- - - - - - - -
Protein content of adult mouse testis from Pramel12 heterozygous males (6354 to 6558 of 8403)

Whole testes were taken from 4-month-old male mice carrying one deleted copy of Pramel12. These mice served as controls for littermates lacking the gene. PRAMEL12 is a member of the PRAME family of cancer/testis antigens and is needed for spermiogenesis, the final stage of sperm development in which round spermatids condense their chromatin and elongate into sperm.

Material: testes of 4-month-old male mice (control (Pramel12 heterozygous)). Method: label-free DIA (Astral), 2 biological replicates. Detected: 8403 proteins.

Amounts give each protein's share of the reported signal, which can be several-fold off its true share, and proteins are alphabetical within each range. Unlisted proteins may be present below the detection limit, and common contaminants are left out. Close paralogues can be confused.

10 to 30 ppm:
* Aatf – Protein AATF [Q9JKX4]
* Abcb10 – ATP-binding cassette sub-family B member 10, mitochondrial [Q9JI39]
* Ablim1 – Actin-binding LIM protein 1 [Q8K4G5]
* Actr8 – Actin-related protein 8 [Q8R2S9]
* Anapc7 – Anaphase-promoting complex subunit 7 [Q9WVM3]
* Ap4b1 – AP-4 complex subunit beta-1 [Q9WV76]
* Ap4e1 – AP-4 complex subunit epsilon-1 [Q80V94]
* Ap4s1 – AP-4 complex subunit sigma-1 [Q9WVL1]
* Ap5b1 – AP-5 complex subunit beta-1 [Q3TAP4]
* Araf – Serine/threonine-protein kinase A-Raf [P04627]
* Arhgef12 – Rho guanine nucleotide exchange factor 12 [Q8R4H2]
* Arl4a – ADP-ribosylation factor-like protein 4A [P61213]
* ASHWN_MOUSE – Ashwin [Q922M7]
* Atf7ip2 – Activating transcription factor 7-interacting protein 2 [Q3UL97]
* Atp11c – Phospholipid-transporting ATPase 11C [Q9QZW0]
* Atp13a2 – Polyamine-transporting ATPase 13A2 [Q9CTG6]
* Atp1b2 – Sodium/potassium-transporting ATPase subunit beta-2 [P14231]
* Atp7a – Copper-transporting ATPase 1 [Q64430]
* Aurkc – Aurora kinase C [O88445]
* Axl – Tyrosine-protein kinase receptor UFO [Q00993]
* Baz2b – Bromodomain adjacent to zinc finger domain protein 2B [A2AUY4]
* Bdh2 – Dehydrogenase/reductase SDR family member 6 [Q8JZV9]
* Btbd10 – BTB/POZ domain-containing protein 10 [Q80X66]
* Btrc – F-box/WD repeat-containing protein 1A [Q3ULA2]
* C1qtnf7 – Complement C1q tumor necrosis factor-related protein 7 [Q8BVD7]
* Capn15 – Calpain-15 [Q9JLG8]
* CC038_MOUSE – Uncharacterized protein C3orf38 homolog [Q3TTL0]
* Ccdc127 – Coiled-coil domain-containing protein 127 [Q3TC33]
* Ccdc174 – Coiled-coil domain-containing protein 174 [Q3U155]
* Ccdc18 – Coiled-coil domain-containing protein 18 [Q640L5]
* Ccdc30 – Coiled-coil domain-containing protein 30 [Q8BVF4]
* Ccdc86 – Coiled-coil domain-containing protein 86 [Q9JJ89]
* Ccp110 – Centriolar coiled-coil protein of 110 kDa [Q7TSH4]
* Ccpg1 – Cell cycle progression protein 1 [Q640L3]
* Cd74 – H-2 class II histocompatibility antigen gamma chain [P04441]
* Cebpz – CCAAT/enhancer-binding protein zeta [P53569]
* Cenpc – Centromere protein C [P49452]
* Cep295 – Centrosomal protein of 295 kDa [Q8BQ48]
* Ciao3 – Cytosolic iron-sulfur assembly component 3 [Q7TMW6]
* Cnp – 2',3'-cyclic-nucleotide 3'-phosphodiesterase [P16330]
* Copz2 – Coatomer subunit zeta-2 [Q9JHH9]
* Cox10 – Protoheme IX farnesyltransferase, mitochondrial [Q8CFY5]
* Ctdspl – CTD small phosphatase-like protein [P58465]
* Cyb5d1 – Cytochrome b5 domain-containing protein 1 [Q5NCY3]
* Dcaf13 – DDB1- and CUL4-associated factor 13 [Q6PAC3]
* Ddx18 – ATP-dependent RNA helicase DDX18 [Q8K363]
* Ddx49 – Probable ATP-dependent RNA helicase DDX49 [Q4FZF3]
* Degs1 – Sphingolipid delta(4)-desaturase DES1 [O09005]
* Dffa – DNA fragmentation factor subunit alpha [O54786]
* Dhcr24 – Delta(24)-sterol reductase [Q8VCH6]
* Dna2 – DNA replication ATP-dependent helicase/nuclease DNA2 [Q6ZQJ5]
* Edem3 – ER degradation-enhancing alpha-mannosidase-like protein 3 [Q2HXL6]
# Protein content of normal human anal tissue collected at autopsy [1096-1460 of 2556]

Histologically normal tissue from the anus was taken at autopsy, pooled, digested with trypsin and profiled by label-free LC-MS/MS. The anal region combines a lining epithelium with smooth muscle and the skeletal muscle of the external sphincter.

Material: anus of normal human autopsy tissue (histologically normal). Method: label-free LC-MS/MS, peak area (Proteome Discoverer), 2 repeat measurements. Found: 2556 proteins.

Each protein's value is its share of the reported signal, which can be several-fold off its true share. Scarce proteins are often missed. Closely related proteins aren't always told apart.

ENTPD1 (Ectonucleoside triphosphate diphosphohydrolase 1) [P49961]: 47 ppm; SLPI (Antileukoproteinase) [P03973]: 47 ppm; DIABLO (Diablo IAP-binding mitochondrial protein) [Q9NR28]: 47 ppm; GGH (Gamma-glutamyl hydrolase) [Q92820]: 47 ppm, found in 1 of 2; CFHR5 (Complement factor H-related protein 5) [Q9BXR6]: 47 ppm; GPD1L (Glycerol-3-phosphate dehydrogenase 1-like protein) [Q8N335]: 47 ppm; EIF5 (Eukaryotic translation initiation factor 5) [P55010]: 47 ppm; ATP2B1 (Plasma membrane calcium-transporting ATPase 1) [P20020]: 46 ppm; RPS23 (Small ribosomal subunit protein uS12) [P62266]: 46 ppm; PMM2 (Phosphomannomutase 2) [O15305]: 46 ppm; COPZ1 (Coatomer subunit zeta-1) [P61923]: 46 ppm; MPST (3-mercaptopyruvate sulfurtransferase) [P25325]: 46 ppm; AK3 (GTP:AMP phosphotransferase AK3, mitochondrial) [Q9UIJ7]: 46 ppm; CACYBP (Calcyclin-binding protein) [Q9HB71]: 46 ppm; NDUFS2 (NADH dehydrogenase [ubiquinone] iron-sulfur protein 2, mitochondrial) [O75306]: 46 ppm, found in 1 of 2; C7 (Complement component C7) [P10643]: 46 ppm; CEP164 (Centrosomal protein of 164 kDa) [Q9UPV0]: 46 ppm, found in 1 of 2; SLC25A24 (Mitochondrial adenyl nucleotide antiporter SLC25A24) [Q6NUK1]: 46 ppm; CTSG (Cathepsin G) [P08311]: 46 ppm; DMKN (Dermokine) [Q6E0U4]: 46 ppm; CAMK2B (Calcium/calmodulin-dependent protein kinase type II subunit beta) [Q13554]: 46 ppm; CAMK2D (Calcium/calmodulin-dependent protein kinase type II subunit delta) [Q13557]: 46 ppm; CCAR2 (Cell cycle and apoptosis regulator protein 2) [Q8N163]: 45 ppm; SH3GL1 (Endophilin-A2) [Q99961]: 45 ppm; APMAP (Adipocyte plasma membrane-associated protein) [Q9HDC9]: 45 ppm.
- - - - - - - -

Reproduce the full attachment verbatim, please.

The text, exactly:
Protein content of adult mouse testis from Pramel12 heterozygous males (6354 to 6558 of 8403)

Whole testes were taken from 4-month-old male mice carrying one deleted copy of Pramel12. These mice served as controls for littermates lacking the gene. PRAMEL12 is a member of the PRAME family of cancer/testis antigens and is needed for spermiogenesis, the final stage of sperm development in which round spermatids condense their chromatin and elongate into sperm.

Material: testes of 4-month-old male mice (control (Pramel12 heterozygous)). Method: label-free DIA (Astral), 2 biological replicates. Detected: 8403 proteins.

Amounts give each protein's share of the reported signal, which can be several-fold off its true share, and proteins are alphabetical within each range. Unlisted proteins may be present below the detection limit, and common contaminants are left out. Close paralogues can be confused.

10 to 30 ppm:
* Aatf – Protein AATF [Q9JKX4]
* Abcb10 – ATP-binding cassette sub-family B member 10, mitochondrial [Q9JI39]
* Ablim1 – Actin-binding LIM protein 1 [Q8K4G5]
* Actr8 – Actin-related protein 8 [Q8R2S9]
* Anapc7 – Anaphase-promoting complex subunit 7 [Q9WVM3]
* Ap4b1 – AP-4 complex subunit beta-1 [Q9WV76]
* Ap4e1 – AP-4 complex subunit epsilon-1 [Q80V94]
* Ap4s1 – AP-4 complex subunit sigma-1 [Q9WVL1]
* Ap5b1 – AP-5 complex subunit beta-1 [Q3TAP4]
* Araf – Serine/threonine-protein kinase A-Raf [P04627]
* Arhgef12 – Rho guanine nucleotide exchange factor 12 [Q8R4H2]
* Arl4a – ADP-ribosylation factor-like protein 4A [P61213]
* ASHWN_MOUSE – Ashwin [Q922M7]
* Atf7ip2 – Activating transcription factor 7-interacting protein 2 [Q3UL97]
* Atp11c – Phospholipid-transporting ATPase 11C [Q9QZW0]
* Atp13a2 – Polyamine-transporting ATPase 13A2 [Q9CTG6]
* Atp1b2 – Sodium/potassium-transporting ATPase subunit beta-2 [P14231]
* Atp7a – Copper-transporting ATPase 1 [Q64430]
* Aurkc – Aurora kinase C [O88445]
* Axl – Tyrosine-protein kinase receptor UFO [Q00993]
* Baz2b – Bromodomain adjacent to zinc finger domain protein 2B [A2AUY4]
* Bdh2 – Dehydrogenase/reductase SDR family member 6 [Q8JZV9]
* Btbd10 – BTB/POZ domain-containing protein 10 [Q80X66]
* Btrc – F-box/WD repeat-containing protein 1A [Q3ULA2]
* C1qtnf7 – Complement C1q tumor necrosis factor-related protein 7 [Q8BVD7]
* Capn15 – Calpain-15 [Q9JLG8]
* CC038_MOUSE – Uncharacterized protein C3orf38 homolog [Q3TTL0]
* Ccdc127 – Coiled-coil domain-containing protein 127 [Q3TC33]
* Ccdc174 – Coiled-coil domain-containing protein 174 [Q3U155]
* Ccdc18 – Coiled-coil domain-containing protein 18 [Q640L5]
* Ccdc30 – Coiled-coil domain-containing protein 30 [Q8BVF4]
* Ccdc86 – Coiled-coil domain-containing protein 86 [Q9JJ89]
* Ccp110 – Centriolar coiled-coil protein of 110 kDa [Q7TSH4]
* Ccpg1 – Cell cycle progression protein 1 [Q640L3]
* Cd74 – H-2 class II histocompatibility antigen gamma chain [P04441]
* Cebpz – CCAAT/enhancer-binding protein zeta [P53569]
* Cenpc – Centromere protein C [P49452]
* Cep295 – Centrosomal protein of 295 kDa [Q8BQ48]
* Ciao3 – Cytosolic iron-sulfur assembly component 3 [Q7TMW6]
* Cnp – 2',3'-cyclic-nucleotide 3'-phosphodiesterase [P16330]
* Copz2 – Coatomer subunit zeta-2 [Q9JHH9]
* Cox10 – Protoheme IX farnesyltransferase, mitochondrial [Q8CFY5]
* Ctdspl – CTD small phosphatase-like protein [P58465]
* Cyb5d1 – Cytochrome b5 domain-containing protein 1 [Q5NCY3]
* Dcaf13 – DDB1- and CUL4-associated factor 13 [Q6PAC3]
* Ddx18 – ATP-dependent RNA helicase DDX18 [Q8K363]
* Ddx49 – Probable ATP-dependent RNA helicase DDX49 [Q4FZF3]
* Degs1 – Sphingolipid delta(4)-desaturase DES1 [O09005]
* Dffa – DNA fragmentation factor subunit alpha [O54786]
* Dhcr24 – Delta(24)-sterol reductase [Q8VCH6]
* Dna2 – DNA replication ATP-dependent helicase/nuclease DNA2 [Q6ZQJ5]
* Edem3 – ER degradation-enhancing alpha-mannosidase-like protein 3 [Q2HXL6]
# Protein content of normal human anal tissue collected at autopsy [1096-1460 of 2556]

Histologically normal tissue from the anus was taken at autopsy, pooled, digested with trypsin and profiled by label-free LC-MS/MS. The anal region combines a lining epithelium with smooth muscle and the skeletal muscle of the external sphincter.

Material: anus of normal human autopsy tissue (histologically normal). Method: label-free LC-MS/MS, peak area (Proteome Discoverer), 2 repeat measurements. Found: 2556 proteins.

Each protein's value is its share of the reported signal, which can be several-fold off its true share. Scarce proteins are often missed. Closely related proteins aren't always told apart.

ENTPD1 (Ectonucleoside triphosphate diphosphohydrolase 1) [P49961]: 47 ppm; SLPI (Antileukoproteinase) [P03973]: 47 ppm; DIABLO (Diablo IAP-binding mitochondrial protein) [Q9NR28]: 47 ppm; GGH (Gamma-glutamyl hydrolase) [Q92820]: 47 ppm, found in 1 of 2; CFHR5 (Complement factor H-related protein 5) [Q9BXR6]: 47 ppm; GPD1L (Glycerol-3-phosphate dehydrogenase 1-like protein) [Q8N335]: 47 ppm; EIF5 (Eukaryotic translation initiation factor 5) [P55010]: 47 ppm; ATP2B1 (Plasma membrane calcium-transporting ATPase 1) [P20020]: 46 ppm; RPS23 (Small ribosomal subunit protein uS12) [P62266]: 46 ppm; PMM2 (Phosphomannomutase 2) [O15305]: 46 ppm; COPZ1 (Coatomer subunit zeta-1) [P61923]: 46 ppm; MPST (3-mercaptopyruvate sulfurtransferase) [P25325]: 46 ppm; AK3 (GTP:AMP phosphotransferase AK3, mitochondrial) [Q9UIJ7]: 46 ppm; CACYBP (Calcyclin-binding protein) [Q9HB71]: 46 ppm; NDUFS2 (NADH dehydrogenase [ubiquinone] iron-sulfur protein 2, mitochondrial) [O75306]: 46 ppm, found in 1 of 2; C7 (Complement component C7) [P10643]: 46 ppm; CEP164 (Centrosomal protein of 164 kDa) [Q9UPV0]: 46 ppm, found in 1 of 2; SLC25A24 (Mitochondrial adenyl nucleotide antiporter SLC25A24) [Q6NUK1]: 46 ppm; CTSG (Cathepsin G) [P08311]: 46 ppm; DMKN (Dermokine) [Q6E0U4]: 46 ppm; CAMK2B (Calcium/calmodulin-dependent protein kinase type II subunit beta) [Q13554]: 46 ppm; CAMK2D (Calcium/calmodulin-dependent protein kinase type II subunit delta) [Q13557]: 46 ppm; CCAR2 (Cell cycle and apoptosis regulator protein 2) [Q8N163]: 45 ppm; SH3GL1 (Endophilin-A2) [Q99961]: 45 ppm; APMAP (Adipocyte plasma membrane-associated protein) [Q9HDC9]: 45 ppm.